# Compaq Contura Aero 4/33C - moving data to CF/IDE disk - No operating system detected

I've got a Compaq Contura aero 4/33 laptop with original DOS system installed. As the HDD is old and dying, I've decided to copy the drive to a CF card on a CF/IDE adapter.

After connecting the drive, according to diskutil and fdisk, I can see following partition table:

/dev/disk3 (external, physical):
#:                       TYPE NAME                    SIZE       IDENTIFIER
0:     FDisk_partition_scheme                        *256.5 MB   disk3
1:                 DOS_FAT_16 NO NAME                 252.3 MB   disk3s1
2:                       0x12                         3.2 MB     disk3s3

sh-3.2# fdisk /dev/disk3
Disk: /dev/disk3    geometry: 994/8/63 [501073 sectors]
Signature: 0xAA55
Starting       Ending
#: id  cyl  hd sec -  cyl  hd sec [     start -       size]

*1: 06    9   0   1 -  719  10  63 [      6237 -     492723] DOS > 32MB
2: 00    0   0   0 -    0   0   0 [         0 -          0] unused
3: 12    0   1   1 -    8  10  63 [        63 -       6174] Compaq Diag.
4: 00    0   0   0 -    0   0   0 [         0 -          0] unused


I've made the image by dd'ing the entire drive and putting it straight on the CF disk (dd if=/dev/disk3 of=./image.bin; dd if=./image.bin of=/dev/disk4).

Fdisk'ing the CF card (1GB Kingston) shows a following partition table:

Disk: /dev/disk4    geometry: 967/32/63 [1949472 sectors]
Signature: 0xAA55
Starting       Ending
#: id  cyl  hd sec -  cyl  hd sec [     start -       size]
*1: 06    9   0   1 -  719  10  63 [      6237 -     492723] DOS > 32MB
2: 00    0   0   0 -    0   0   0 [         0 -          0] unused
3: 12    0   1   1 -    8  10  63 [        63 -       6174] Compaq Diag.
4: 00    0   0   0 -    0   0   0 [         0 -          0] unused


However, laptop does not detect any operating system. When I start it, only a "Missing operating system" message is shown.

But, when I press F10 during boot, it seems to boot up DOS with the Compaq Diagnostics tools

Trying to change Cylinders/Heads/Sectors values in this diagnostics tools to the ones provided by fdisk (geometry: 967/32/63) changes nothing, still missing operating system.

So, how can I move entire os to a new drive?

• After you clone the drive, can you see the files on the new drive? If so, have you tried running the DOS command, fdisk /mbr ? – Tim Locke Nov 13 '16 at 23:43

Because these drives have different geometries and multiple partitions, you can't dd the whole thing in one pass and expect everything to work. In particular, your DOS partitition which was located at cylinder 9, track/head 0, sector 1 on the old drive, is now located somewhere different on the new drive (which has 4 times as many tracks per cylinder as the old one).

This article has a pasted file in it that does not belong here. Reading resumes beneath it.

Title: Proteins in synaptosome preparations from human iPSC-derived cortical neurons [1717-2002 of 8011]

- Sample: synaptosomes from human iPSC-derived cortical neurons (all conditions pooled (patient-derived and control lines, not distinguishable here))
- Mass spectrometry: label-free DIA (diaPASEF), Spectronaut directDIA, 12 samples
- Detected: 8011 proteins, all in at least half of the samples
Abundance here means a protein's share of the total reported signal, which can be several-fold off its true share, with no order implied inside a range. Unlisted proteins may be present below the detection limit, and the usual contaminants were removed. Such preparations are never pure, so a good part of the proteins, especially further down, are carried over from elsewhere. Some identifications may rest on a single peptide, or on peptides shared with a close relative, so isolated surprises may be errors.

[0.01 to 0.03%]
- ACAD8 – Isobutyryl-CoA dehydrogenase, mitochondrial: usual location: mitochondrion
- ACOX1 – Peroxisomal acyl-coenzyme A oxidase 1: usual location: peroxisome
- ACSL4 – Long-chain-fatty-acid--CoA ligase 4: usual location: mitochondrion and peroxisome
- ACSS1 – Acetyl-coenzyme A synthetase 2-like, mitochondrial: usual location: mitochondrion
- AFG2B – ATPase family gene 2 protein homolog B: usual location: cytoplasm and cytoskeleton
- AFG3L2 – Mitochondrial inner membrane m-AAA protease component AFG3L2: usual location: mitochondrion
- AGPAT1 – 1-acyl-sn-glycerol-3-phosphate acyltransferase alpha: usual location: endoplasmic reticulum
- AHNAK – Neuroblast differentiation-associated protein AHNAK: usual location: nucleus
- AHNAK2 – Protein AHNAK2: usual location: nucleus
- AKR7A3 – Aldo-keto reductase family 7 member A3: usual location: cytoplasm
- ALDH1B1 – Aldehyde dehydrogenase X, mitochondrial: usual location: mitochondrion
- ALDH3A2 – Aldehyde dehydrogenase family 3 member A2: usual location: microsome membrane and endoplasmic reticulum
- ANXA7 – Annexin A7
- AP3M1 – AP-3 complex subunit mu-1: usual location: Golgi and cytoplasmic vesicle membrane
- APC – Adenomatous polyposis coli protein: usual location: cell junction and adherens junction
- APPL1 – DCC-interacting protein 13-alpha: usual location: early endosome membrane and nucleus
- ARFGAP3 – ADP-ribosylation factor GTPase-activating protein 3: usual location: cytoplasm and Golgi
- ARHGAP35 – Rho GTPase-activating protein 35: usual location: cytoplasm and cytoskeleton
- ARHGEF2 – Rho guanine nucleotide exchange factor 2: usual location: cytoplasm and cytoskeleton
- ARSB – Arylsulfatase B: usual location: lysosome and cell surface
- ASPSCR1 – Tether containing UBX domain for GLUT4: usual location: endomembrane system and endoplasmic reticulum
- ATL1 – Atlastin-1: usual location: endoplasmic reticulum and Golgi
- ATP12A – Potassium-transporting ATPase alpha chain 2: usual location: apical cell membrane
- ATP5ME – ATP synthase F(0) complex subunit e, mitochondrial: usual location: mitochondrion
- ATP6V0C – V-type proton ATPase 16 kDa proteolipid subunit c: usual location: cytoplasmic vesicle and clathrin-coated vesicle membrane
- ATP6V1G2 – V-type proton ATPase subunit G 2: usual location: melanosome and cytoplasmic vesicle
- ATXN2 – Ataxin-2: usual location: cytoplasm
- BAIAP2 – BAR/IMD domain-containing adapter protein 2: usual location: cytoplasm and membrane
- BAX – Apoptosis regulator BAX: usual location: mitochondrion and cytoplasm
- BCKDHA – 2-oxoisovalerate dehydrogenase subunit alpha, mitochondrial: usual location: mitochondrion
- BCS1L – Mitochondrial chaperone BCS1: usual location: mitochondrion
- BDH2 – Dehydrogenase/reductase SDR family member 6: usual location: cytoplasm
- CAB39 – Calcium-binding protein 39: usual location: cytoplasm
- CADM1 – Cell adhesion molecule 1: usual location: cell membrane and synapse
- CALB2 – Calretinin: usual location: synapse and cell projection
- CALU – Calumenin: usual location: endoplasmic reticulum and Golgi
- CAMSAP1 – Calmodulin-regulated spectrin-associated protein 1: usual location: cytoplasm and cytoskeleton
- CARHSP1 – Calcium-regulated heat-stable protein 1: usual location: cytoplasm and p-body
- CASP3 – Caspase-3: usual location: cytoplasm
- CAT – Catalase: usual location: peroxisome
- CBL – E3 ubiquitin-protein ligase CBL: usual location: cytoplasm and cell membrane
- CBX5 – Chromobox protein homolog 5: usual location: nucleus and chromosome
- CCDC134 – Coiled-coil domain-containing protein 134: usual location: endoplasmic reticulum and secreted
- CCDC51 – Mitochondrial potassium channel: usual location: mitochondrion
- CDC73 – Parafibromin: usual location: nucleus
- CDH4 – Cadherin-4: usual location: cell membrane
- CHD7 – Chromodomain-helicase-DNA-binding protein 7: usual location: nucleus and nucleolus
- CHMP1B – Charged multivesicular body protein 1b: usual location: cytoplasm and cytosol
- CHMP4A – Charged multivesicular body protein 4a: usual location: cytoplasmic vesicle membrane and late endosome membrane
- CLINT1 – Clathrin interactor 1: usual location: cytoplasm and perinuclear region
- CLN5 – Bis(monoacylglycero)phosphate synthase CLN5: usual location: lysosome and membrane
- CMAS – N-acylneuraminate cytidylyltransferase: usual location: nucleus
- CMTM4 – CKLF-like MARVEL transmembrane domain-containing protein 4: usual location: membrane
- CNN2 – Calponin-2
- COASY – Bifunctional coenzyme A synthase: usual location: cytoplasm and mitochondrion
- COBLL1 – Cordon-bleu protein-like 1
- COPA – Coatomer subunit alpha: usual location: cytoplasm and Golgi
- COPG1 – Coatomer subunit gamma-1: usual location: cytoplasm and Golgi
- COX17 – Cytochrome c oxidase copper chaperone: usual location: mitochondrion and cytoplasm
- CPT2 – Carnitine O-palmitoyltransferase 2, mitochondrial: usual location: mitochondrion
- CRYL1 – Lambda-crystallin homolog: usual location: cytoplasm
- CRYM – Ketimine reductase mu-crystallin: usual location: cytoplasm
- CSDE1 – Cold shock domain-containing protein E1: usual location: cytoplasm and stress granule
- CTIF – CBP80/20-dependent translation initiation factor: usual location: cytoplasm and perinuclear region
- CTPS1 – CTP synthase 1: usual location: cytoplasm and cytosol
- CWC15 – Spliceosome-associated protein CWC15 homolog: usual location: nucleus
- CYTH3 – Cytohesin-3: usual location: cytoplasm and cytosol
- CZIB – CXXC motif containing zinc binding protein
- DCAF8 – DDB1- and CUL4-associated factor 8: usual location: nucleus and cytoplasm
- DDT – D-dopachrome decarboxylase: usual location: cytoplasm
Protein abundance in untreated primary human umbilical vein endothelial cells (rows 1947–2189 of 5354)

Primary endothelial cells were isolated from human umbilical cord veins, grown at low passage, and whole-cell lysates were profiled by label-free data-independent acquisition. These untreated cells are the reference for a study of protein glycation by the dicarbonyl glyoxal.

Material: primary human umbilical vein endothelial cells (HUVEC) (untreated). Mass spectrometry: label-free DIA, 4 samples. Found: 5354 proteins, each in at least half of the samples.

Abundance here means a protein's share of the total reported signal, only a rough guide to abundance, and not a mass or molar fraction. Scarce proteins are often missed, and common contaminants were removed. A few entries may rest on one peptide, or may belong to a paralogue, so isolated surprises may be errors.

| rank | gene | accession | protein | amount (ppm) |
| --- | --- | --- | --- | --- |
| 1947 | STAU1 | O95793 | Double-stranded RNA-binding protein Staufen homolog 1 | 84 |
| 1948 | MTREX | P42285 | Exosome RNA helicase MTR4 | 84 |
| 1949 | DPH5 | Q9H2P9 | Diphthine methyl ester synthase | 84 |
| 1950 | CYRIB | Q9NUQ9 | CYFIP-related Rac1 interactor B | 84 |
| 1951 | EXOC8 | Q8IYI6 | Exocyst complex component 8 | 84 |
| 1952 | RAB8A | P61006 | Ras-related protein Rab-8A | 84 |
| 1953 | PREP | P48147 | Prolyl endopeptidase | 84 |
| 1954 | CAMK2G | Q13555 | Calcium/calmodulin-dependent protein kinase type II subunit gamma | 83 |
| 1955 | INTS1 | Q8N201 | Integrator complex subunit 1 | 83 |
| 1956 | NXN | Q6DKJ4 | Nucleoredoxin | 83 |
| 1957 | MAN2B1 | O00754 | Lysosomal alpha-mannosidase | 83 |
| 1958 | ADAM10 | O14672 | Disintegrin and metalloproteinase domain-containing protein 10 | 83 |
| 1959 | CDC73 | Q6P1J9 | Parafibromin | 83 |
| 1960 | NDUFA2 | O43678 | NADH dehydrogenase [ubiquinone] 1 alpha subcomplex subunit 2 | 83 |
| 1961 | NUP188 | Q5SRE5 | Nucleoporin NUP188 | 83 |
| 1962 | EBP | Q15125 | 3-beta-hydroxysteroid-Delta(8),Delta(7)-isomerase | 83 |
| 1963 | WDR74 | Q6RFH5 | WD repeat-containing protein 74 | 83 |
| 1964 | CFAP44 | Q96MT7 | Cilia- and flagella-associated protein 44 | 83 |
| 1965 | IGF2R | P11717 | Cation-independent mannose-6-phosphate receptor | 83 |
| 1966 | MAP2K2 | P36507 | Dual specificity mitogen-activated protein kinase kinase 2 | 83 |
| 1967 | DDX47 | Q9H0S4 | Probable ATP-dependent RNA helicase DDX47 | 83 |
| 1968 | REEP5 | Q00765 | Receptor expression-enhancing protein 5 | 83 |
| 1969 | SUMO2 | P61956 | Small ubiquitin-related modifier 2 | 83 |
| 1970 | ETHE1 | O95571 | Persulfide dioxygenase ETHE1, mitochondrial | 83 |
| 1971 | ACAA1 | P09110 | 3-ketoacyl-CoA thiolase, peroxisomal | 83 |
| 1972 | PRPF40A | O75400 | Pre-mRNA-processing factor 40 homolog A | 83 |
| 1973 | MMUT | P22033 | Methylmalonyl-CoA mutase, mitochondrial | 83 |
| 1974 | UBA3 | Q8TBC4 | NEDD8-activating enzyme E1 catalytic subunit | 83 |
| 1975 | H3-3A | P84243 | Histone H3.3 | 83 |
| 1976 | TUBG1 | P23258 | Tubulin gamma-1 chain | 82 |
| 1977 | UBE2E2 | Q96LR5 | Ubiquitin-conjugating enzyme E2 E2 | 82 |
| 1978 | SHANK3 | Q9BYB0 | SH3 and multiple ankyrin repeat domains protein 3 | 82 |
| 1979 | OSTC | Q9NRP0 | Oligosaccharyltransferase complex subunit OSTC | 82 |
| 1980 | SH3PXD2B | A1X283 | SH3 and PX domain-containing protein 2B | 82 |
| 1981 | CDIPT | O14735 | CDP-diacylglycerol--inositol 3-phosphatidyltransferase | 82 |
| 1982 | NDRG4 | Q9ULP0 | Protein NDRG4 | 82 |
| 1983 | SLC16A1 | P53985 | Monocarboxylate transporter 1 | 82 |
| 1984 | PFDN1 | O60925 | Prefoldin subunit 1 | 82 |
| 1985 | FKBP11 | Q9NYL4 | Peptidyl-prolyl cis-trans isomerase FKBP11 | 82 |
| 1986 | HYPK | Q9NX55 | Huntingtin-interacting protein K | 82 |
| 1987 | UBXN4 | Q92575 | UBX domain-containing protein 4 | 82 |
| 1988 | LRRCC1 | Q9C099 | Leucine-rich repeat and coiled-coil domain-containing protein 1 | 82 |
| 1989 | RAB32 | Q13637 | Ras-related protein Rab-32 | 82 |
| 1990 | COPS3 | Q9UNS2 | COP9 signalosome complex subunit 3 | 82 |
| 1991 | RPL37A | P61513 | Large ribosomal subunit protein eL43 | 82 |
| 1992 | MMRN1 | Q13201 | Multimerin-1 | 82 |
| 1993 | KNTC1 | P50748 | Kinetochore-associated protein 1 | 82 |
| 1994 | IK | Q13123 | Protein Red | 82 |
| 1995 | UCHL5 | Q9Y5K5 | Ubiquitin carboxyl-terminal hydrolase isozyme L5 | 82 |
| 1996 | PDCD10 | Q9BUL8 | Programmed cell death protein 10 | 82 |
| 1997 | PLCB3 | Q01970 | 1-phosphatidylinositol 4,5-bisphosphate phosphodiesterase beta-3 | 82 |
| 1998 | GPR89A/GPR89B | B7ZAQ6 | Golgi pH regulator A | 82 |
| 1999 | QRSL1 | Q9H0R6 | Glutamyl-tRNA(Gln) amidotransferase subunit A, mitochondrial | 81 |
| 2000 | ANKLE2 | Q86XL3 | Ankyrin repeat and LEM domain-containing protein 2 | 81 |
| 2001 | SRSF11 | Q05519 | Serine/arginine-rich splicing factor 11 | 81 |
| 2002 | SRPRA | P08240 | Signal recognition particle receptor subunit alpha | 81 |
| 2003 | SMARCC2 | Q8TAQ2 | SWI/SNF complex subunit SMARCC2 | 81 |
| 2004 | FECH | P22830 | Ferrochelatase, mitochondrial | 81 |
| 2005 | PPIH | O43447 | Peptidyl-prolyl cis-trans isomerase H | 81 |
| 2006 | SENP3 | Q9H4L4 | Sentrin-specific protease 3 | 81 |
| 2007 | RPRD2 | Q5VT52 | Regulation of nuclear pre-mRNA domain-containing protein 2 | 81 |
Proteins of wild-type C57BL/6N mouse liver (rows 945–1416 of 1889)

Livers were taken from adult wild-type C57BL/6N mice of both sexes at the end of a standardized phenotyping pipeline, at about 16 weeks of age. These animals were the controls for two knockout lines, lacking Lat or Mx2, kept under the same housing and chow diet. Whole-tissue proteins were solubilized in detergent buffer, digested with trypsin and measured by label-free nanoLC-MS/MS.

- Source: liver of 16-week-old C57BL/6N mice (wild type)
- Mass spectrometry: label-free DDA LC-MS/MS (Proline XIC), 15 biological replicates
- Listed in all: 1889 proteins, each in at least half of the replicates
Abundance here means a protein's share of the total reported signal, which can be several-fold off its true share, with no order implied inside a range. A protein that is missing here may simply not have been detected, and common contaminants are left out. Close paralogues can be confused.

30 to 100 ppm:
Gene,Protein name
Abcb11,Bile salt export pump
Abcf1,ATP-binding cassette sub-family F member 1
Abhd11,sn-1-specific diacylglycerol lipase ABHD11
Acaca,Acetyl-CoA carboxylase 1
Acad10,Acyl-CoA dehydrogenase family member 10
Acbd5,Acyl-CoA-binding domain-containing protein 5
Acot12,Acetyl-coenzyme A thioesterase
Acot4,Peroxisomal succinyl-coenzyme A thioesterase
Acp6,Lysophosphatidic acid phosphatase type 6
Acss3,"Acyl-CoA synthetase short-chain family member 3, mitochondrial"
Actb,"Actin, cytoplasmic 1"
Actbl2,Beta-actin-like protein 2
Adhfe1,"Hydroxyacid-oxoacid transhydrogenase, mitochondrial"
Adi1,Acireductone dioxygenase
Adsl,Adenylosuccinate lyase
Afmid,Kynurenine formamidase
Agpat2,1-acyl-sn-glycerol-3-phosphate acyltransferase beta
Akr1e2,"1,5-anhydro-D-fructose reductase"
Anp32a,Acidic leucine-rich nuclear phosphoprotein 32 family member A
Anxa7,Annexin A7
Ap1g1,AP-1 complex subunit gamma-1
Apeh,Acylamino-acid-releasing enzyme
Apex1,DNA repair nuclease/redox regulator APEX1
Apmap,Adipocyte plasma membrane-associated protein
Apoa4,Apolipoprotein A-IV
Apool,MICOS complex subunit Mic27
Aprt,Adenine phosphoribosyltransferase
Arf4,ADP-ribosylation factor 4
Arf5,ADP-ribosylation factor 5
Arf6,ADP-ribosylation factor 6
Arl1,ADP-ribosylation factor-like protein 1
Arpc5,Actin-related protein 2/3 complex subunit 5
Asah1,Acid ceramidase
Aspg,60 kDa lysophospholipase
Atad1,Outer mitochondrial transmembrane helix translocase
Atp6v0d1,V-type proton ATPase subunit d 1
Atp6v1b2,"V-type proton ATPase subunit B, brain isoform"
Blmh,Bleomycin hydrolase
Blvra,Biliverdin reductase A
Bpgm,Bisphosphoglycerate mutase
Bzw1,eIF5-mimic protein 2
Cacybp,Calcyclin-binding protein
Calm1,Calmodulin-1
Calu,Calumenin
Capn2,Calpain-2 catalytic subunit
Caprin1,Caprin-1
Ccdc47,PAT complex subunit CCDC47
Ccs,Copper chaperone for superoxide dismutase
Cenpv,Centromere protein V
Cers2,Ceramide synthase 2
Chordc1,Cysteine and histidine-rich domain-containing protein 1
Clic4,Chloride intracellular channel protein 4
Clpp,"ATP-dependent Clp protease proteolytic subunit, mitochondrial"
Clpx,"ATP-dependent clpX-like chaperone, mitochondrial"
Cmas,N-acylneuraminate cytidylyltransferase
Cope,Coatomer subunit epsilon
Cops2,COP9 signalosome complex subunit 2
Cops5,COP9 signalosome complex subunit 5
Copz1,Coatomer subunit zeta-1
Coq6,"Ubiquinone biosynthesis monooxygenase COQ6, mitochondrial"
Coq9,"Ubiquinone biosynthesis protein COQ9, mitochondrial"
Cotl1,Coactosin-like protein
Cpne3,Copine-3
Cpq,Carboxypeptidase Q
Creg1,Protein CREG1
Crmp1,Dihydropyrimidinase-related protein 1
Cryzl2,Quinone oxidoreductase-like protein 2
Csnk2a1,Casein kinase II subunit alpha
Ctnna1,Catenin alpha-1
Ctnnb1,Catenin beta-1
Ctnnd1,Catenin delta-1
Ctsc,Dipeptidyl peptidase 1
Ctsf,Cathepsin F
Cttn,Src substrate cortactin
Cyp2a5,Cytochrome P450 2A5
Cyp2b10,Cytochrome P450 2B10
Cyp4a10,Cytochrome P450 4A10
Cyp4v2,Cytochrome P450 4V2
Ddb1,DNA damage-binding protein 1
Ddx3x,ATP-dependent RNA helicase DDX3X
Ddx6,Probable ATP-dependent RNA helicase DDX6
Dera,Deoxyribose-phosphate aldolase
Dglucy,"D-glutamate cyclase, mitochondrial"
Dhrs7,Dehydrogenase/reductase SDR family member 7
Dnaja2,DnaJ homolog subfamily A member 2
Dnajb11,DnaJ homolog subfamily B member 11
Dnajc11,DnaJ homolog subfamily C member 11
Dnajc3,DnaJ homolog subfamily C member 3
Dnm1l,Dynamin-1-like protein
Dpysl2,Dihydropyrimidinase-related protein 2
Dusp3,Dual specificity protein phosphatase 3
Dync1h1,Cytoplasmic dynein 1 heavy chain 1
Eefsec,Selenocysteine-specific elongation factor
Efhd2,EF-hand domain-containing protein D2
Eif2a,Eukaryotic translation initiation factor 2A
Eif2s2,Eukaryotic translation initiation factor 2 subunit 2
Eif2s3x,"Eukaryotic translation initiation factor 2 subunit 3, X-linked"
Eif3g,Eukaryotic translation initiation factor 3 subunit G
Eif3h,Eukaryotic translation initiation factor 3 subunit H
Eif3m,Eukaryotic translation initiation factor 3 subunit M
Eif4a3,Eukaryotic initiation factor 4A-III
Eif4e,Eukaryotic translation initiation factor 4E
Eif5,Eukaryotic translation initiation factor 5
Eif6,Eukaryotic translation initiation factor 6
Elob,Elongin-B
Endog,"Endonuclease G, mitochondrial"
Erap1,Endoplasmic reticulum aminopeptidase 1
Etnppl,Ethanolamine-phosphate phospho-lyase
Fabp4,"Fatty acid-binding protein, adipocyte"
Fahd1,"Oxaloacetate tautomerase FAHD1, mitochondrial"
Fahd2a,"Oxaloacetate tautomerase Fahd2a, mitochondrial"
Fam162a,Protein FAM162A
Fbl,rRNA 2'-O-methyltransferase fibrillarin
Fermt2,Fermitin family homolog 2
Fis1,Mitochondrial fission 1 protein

Keep in mind, dd does not copy cylinder x, track y, sector z to cylinder x, track/head y, sector z -- it copies logical block n to logical block n, and if n on one drive is a different CHS value than the same n on another drive, that's none of dd's business. (when I say dd here it's really the Linux kernel, but same outcome).

You will have a better result if you do the following:

1. see what partitions are on the old disk.
2. make partitions on the new disk that match the old ones.
3. dd each partition separately (e.g. dd if=/dev/disk3s1 of=/dev/disk4s1, then dd if=/dev/disk3s3 of=/dev/disk4s3)

Using a single dd pass does work when your disk has only one partition which starts on the first track (or in the first cylinder, if both drives have the same number of sectors per track, e.g. 63). It also works when both drives have the same number of tracks and sectors per cylinder.

Like Ken Gober said, you can't expect to clone drives with different geometries this easily :)

Also you should make sure the BIOS recognizes the drive properly. If it's an early revision it might be limited by the 504 MB barrier (1024/16/63). Your 1GB CF exceeds those (967/32/63).

If in doubt you can use the latest BIOS (sp1992) which allows for drives up to 8.4GB without any software trick. I found this update at HP's website.

• To explain: Drives marketed after about 1999 are usually large enough that they are useless without LBA, and C/H/S geometry is always "full tilt" with all values pegged. Not so with earlier drives.... – rackandboneman Sep 17 '17 at 12:27